Treating

Denosumab for secondary bone cancer

Denosumab may be used to lower the risk of fractures caused by secondary bone cancers. It is also known as Xgeva® or Prolia®. It belongs to a group of cancer drugs called monoclonal antibodies. Monoclonal antibodies are sometimes called targeted therapies because they work by ‘targeting’ specific proteins on the surface of cells. Denosumab controls the activity of osteoclasts and reduces bone breakdown.

The National Institute for Health and Care Excellence (NICE) has approved Xgeva use for the treatment of bone secondaries from breast cancer and other solid tumours except prostate cancer. It’s given as an injection just under the skin (subcutaneously) every four weeks.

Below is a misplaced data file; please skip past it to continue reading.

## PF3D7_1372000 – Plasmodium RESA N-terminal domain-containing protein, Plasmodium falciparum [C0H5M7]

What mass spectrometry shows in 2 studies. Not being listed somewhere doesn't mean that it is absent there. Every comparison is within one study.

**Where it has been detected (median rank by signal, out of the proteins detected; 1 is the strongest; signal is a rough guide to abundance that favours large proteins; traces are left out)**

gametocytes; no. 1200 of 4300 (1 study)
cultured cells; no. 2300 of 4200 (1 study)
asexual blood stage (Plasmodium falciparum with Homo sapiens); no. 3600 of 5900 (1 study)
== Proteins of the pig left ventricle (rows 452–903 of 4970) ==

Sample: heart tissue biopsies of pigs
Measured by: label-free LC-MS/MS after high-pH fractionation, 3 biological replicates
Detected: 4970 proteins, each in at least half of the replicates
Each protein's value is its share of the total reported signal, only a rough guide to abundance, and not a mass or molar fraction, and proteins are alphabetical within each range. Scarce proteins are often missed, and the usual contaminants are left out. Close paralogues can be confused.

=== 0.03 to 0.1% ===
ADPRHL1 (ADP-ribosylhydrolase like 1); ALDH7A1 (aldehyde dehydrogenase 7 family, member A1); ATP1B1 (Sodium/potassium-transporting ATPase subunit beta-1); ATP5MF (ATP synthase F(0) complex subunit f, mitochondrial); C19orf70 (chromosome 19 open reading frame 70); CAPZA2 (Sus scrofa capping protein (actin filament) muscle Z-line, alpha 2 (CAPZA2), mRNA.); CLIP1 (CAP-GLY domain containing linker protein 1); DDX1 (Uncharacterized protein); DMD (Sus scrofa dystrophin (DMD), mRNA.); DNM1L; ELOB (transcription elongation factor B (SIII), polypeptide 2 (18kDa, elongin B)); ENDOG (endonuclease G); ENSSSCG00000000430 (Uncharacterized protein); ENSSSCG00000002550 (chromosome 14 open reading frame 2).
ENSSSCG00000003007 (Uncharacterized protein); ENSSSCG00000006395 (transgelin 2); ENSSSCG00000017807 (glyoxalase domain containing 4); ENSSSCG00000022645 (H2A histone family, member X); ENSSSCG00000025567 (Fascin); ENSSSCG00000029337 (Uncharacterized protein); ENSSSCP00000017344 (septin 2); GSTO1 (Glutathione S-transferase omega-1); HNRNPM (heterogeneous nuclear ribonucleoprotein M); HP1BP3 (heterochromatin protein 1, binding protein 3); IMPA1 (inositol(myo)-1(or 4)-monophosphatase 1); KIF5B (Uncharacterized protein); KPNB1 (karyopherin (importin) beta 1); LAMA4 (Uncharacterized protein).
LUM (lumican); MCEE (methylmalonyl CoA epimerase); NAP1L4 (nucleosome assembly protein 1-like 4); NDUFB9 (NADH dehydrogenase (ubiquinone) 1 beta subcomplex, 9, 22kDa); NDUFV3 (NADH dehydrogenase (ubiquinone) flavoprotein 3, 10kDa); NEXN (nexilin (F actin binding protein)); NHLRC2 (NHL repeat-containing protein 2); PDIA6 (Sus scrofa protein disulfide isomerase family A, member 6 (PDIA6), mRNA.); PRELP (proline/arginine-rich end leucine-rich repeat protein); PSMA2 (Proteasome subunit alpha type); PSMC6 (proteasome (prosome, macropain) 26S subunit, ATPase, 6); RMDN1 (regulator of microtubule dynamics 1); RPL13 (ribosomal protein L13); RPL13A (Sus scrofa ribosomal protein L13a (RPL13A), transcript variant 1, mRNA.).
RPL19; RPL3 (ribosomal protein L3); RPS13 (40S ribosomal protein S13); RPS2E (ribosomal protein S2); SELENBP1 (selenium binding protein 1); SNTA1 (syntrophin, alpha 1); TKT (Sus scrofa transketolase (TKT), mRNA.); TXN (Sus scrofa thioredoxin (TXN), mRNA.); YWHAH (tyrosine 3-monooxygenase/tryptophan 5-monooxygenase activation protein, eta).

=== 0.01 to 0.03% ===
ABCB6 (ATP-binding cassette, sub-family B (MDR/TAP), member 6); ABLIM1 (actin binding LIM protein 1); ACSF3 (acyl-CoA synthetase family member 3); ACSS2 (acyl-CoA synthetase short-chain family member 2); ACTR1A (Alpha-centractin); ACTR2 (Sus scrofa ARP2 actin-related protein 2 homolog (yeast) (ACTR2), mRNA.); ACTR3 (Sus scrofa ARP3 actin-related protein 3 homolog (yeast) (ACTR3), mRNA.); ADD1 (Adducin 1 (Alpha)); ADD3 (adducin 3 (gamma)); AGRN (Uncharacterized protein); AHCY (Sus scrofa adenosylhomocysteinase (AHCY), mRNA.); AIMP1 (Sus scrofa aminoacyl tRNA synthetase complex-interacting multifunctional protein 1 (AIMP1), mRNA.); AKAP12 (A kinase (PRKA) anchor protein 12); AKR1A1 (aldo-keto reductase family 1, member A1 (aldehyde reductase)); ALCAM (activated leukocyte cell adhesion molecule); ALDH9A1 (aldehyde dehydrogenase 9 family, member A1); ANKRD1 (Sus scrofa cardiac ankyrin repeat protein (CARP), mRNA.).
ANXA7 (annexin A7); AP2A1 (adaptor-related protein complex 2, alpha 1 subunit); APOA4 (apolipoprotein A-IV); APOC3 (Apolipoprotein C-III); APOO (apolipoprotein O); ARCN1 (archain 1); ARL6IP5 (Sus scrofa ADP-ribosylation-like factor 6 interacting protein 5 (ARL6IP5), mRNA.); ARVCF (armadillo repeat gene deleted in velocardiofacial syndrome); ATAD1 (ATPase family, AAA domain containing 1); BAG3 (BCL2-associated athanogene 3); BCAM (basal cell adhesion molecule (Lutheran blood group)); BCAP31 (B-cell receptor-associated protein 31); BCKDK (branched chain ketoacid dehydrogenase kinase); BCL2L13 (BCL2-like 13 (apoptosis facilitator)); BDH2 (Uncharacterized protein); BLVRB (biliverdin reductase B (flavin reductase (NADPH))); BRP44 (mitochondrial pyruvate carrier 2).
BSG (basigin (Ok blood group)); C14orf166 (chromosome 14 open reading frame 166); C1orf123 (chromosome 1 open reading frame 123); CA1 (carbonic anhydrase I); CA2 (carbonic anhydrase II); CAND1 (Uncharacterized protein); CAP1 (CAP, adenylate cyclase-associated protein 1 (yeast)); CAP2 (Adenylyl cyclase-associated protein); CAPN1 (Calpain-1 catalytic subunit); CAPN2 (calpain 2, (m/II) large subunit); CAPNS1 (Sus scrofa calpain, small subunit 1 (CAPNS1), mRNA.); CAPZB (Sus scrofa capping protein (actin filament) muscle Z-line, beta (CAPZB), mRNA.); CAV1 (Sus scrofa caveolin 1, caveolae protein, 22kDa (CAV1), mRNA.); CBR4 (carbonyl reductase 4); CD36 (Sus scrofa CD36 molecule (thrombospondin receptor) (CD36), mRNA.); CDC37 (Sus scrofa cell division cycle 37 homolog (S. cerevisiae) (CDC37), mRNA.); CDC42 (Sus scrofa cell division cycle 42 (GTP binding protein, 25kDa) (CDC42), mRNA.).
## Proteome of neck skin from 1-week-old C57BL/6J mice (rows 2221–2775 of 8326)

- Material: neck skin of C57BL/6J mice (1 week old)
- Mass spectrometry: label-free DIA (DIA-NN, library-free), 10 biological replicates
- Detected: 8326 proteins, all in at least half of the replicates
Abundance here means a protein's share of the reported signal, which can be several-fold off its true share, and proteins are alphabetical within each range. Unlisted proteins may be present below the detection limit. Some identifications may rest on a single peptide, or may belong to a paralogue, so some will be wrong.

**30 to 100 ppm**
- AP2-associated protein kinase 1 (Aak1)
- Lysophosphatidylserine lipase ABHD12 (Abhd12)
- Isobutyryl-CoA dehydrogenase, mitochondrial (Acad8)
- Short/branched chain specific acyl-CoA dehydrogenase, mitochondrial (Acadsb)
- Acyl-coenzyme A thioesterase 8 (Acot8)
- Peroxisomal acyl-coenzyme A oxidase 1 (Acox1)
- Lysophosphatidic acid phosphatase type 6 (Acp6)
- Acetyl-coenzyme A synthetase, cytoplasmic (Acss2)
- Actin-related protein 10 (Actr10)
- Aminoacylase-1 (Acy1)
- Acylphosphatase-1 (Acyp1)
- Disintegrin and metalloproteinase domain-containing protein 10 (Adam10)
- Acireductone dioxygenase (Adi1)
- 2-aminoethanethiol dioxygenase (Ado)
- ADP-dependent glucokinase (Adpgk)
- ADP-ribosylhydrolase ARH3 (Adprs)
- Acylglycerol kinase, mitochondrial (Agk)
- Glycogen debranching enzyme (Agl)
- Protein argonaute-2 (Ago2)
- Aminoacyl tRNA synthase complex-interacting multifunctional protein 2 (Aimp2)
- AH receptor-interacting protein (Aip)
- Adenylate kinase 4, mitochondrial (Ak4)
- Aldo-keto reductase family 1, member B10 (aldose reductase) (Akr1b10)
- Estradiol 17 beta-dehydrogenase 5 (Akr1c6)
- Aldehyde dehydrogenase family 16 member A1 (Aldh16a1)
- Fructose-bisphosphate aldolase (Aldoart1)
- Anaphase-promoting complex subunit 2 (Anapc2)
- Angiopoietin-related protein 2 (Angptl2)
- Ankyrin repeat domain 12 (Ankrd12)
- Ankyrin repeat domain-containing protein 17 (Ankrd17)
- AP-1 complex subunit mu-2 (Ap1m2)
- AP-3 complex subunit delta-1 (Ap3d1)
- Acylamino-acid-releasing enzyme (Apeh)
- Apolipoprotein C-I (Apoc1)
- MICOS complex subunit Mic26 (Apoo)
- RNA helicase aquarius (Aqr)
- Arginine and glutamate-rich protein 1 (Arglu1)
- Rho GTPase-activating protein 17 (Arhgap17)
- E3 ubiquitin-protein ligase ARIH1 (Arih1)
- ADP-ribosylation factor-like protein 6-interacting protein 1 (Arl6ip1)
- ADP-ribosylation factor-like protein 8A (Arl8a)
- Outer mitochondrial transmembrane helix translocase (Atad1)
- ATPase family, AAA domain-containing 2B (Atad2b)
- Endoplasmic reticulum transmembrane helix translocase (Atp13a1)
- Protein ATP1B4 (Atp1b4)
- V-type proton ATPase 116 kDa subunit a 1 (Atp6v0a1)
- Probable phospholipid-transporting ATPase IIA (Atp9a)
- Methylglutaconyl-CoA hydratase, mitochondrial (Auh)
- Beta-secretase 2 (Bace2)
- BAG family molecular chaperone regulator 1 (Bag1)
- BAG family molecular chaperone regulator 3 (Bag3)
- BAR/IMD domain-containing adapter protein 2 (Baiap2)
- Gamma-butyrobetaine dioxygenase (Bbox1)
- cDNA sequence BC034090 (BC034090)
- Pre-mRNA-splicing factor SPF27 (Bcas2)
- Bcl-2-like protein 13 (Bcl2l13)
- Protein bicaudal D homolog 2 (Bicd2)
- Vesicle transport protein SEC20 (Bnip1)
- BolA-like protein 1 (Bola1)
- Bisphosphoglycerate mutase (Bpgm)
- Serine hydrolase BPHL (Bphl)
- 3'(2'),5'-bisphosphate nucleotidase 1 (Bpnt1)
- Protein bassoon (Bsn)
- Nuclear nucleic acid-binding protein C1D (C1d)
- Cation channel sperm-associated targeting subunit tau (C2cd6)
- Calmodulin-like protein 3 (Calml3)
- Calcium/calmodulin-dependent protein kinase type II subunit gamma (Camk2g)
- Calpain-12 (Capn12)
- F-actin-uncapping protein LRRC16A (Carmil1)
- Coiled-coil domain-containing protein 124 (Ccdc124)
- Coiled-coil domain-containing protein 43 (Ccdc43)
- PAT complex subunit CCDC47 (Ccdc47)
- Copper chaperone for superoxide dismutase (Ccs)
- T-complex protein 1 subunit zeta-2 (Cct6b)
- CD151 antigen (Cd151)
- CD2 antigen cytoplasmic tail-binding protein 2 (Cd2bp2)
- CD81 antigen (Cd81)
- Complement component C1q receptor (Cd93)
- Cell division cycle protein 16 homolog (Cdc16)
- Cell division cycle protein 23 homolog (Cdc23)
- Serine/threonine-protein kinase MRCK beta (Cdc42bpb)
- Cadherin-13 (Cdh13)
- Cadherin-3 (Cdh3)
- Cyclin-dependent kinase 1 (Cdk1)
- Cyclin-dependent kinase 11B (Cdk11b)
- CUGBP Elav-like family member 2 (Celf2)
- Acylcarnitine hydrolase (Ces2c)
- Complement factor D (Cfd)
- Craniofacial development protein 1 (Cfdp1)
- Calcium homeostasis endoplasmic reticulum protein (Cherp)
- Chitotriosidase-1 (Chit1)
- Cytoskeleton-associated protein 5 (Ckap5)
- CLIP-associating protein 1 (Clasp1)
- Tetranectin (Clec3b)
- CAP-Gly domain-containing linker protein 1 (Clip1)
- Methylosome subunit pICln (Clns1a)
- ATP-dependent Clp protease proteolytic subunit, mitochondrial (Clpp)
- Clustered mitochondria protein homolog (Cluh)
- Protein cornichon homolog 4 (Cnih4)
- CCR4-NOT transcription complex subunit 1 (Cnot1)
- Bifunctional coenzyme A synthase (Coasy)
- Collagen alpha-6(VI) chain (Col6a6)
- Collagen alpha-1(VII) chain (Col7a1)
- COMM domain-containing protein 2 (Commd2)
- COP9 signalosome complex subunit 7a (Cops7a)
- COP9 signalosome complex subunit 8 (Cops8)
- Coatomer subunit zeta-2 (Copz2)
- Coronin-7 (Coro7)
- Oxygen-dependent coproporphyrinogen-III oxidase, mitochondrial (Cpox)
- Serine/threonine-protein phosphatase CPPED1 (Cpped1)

Side effects of Denosumab

Denosumab generally has few side effects. Side effects you may have include:

  • low levels of calcium in the blood – your doctor will probably advise you to take calcium and vitamin D supplements to prevent a low calcium level and to strengthen your bones
  • jaw problems (osteonecrosis)
  • pains in the muscles and joints
  • feeling short of breath
  • diarrhoea
  • excessive sweating.

Your doctor can tell you more about denosumab if it’s a suitable treatment for you.